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PRODUCT AWARENESS - FISHING AND OUTDOOR WORLD

FISHING AND OUTDOOR WORLD

The Northern Territory wet season was the driest since 1992, and the hottest wet season on record while, Territory-wide, the rainfall total was 34 per cent below the long-term wet season average, according to the Bureau of Meteorology. Despite this, Fishing and Outdoor World boss Ronald Voukolos remains positive, and said good things were happening for recreational fishing. While admitting it has been a challenging year so far, Ronald said all the signs indicate better times for anglers, shooters and people who just want to enjoy an outdoors lifestyle. “The Daly River barely touched five metres, and that’s the lowest I know of in a wet season,” he said. “We were lucky we still had plenty of customers, although they weren’t spending as much. It’s no different to farming in that respect; you have to go with the crop you get.
“We were selling some amazing product this season, particularly the Yeti products. The company puts performance and quality ahead of price, and this is reflected in sales.” And Ronald was full of praise for some of the Government initiatives, which he said meant there were good things to look forward to. “Last year the Government lifted the bag limits for geese and ducks in the waterfowl season,” Ronald said, “and we are hoping for another strong shooting season.
“In the early 1990s the limit was 14 birds, and I am hopeful we will be able to harvest more this season.”
On the recreational fishing front Ronald said construction of artificial reefs, funded by Government, is another highlight. The Government knows that shooting and fishing are major tourism drawcards, and it is showing support through investment. “There are four reefs, each the size of the Marrara football stadium being constructed,” Ronald explained. It is an $8m project and will foster pelagic and demersal fish aggregations so anglers will find it easier to locate reef spots. As well there is the FAD program so, it’s all about improving offshore fishing opportunities by giving anglers reference points on where to fish. Despite the poor Wet, the fishing hasn’t been all bad. Ronald said the jewie population numbers were sensational, something he described as “strange” given the poor Wet, and added he wasn’t sure whether the closed fishing areas had helped. Offshore there has been good numbers of mackerel and longtail tuna. Anglers are travelling more to try new areas, which has the benefit of diluting the fishing pressure in popular areas like Dundee. In the industry, June was busier than April and May and we have to make sure we are keeping up with new product because people are always looking for new product that might give them an edge, he said. Ronald said the days when fishing and shooting shops were a bastion of male dominance are over: “In February we held a pre-runoff night for ladies and more than 120 attended. The ladies are switched on and supportive; it’s a whole other market.”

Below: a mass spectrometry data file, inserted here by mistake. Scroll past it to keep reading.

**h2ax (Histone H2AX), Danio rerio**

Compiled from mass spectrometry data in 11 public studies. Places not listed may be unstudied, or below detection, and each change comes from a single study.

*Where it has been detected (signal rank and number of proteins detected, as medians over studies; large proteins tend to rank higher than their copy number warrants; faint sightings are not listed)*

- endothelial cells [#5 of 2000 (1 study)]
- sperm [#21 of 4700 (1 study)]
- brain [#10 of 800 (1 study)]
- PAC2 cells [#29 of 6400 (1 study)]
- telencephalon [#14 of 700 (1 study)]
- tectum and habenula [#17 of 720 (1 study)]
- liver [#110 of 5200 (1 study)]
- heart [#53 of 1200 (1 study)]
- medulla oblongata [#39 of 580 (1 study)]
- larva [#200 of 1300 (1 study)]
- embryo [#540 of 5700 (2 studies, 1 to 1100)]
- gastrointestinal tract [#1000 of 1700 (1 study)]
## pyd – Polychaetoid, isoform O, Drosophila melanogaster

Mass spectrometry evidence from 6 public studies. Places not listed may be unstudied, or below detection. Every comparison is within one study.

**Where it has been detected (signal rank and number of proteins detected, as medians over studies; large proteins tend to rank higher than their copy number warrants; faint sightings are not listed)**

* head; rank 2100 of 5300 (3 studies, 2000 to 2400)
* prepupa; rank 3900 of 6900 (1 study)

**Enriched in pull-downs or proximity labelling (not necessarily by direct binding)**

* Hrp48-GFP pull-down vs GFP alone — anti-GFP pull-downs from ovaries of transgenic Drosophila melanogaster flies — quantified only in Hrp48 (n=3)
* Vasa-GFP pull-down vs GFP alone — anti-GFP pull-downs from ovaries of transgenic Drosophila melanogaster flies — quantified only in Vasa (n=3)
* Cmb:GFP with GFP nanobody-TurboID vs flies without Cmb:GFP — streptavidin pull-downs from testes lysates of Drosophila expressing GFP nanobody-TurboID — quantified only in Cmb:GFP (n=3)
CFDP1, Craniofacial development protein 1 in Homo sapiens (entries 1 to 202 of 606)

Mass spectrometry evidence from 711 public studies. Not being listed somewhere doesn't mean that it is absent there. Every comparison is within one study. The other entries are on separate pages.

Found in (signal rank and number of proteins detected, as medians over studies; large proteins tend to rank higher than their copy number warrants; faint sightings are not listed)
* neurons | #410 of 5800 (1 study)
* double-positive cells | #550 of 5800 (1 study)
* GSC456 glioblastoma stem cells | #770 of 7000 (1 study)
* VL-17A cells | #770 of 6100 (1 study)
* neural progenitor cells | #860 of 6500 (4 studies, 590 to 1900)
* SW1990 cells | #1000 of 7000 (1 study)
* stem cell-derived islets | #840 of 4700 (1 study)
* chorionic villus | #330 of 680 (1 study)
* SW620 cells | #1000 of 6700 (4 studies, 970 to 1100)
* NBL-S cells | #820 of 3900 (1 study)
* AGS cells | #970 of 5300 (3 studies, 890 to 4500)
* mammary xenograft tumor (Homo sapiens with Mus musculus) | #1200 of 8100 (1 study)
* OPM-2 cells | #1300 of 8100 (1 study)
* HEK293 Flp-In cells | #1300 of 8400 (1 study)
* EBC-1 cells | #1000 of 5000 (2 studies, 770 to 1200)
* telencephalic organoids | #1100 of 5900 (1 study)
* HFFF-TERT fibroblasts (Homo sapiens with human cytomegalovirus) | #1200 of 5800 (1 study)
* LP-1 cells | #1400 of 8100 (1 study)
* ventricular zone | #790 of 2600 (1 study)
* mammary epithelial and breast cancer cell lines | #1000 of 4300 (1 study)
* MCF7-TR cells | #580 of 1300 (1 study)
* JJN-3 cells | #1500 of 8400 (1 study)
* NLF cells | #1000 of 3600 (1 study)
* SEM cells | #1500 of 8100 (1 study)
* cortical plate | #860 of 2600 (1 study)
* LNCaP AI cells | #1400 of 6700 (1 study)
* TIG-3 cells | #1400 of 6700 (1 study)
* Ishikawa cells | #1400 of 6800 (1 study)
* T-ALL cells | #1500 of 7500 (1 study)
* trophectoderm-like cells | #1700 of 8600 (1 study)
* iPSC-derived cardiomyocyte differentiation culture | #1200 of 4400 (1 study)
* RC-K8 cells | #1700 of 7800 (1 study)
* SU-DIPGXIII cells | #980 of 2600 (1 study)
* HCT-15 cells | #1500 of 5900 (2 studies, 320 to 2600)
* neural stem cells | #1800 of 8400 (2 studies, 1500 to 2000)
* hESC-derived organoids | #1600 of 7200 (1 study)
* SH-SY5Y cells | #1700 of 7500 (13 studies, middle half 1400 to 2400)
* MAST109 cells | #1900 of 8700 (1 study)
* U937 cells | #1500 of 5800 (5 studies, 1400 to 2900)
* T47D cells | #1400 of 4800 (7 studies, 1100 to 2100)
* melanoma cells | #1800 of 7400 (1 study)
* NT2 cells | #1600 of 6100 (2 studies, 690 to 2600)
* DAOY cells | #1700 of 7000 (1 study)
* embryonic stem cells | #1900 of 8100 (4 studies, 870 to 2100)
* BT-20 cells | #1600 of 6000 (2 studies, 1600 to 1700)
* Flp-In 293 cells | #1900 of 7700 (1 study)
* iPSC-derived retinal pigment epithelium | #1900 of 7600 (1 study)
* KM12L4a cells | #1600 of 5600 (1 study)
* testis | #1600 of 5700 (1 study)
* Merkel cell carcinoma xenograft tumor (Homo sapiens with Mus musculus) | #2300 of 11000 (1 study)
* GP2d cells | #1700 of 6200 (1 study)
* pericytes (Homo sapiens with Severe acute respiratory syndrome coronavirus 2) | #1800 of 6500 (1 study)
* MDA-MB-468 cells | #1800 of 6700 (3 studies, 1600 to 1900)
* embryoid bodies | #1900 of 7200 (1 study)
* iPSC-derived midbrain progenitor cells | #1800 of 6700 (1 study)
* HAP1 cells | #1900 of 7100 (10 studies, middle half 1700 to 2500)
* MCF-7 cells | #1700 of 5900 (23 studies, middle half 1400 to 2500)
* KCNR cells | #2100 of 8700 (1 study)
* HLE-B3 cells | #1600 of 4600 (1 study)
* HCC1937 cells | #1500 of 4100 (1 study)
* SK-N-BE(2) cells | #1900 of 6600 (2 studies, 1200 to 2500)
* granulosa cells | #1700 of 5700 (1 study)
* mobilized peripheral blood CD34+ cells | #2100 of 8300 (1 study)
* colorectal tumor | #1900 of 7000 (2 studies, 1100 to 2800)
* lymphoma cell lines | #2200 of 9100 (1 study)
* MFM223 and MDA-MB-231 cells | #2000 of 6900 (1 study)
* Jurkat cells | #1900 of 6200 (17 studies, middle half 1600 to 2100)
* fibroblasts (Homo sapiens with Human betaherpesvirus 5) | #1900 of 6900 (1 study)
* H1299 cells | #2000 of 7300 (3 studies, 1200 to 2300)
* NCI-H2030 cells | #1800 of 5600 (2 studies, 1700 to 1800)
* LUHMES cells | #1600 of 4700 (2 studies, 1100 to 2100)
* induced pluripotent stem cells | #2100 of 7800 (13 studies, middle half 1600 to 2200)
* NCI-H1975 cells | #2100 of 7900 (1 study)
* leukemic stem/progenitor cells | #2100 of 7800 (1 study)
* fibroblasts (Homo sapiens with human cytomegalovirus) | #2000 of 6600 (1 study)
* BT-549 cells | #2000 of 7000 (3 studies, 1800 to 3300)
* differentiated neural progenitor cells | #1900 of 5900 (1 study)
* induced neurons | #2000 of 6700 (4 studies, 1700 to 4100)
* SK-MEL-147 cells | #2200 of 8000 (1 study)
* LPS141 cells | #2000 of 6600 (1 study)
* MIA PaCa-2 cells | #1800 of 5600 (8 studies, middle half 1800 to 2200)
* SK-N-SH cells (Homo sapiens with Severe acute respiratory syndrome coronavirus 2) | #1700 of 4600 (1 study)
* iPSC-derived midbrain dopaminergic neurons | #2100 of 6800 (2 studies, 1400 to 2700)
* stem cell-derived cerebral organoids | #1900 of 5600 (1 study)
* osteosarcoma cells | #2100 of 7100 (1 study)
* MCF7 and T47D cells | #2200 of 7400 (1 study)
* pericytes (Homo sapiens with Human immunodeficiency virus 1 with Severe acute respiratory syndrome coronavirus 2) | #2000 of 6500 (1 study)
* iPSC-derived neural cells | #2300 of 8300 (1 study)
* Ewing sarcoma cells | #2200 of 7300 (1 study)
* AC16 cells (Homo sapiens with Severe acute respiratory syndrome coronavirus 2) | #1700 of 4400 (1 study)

FOW is a big shop. There are seven full time and five casual staff who are all on top of their chosen sport, be it chasing barra, hunting geese or reloading. It is a one stop shop for shooters, anglers, and anyone with a bent toward outdoors pursuits. Ronald said Fishing and Outdoor World was not all about “take, take, take.” A father of two young children, Ronald recognises that he has a community commitment, a duty of care if you like, and is keen for his family to be able to experience the outdoors the way he did. “Darwin is a great place to grow up and experience the Outdoors, and I want my family to experience what I experienced.” he said, by way of explaining why he joined the recreational fishing advisory committee, which he said acted as a sounding board; a conduit between the Territory Government, AFANT and the man on the street. The fishing market is in a state of constant change. FOW has many customers from down south who visit every year and along with the Darwin locals, interstate visitors go to FOW in Darwin because they know they will get the right gear, and to find out local information, which can be anything from a hot barra bite, lure or lure colour.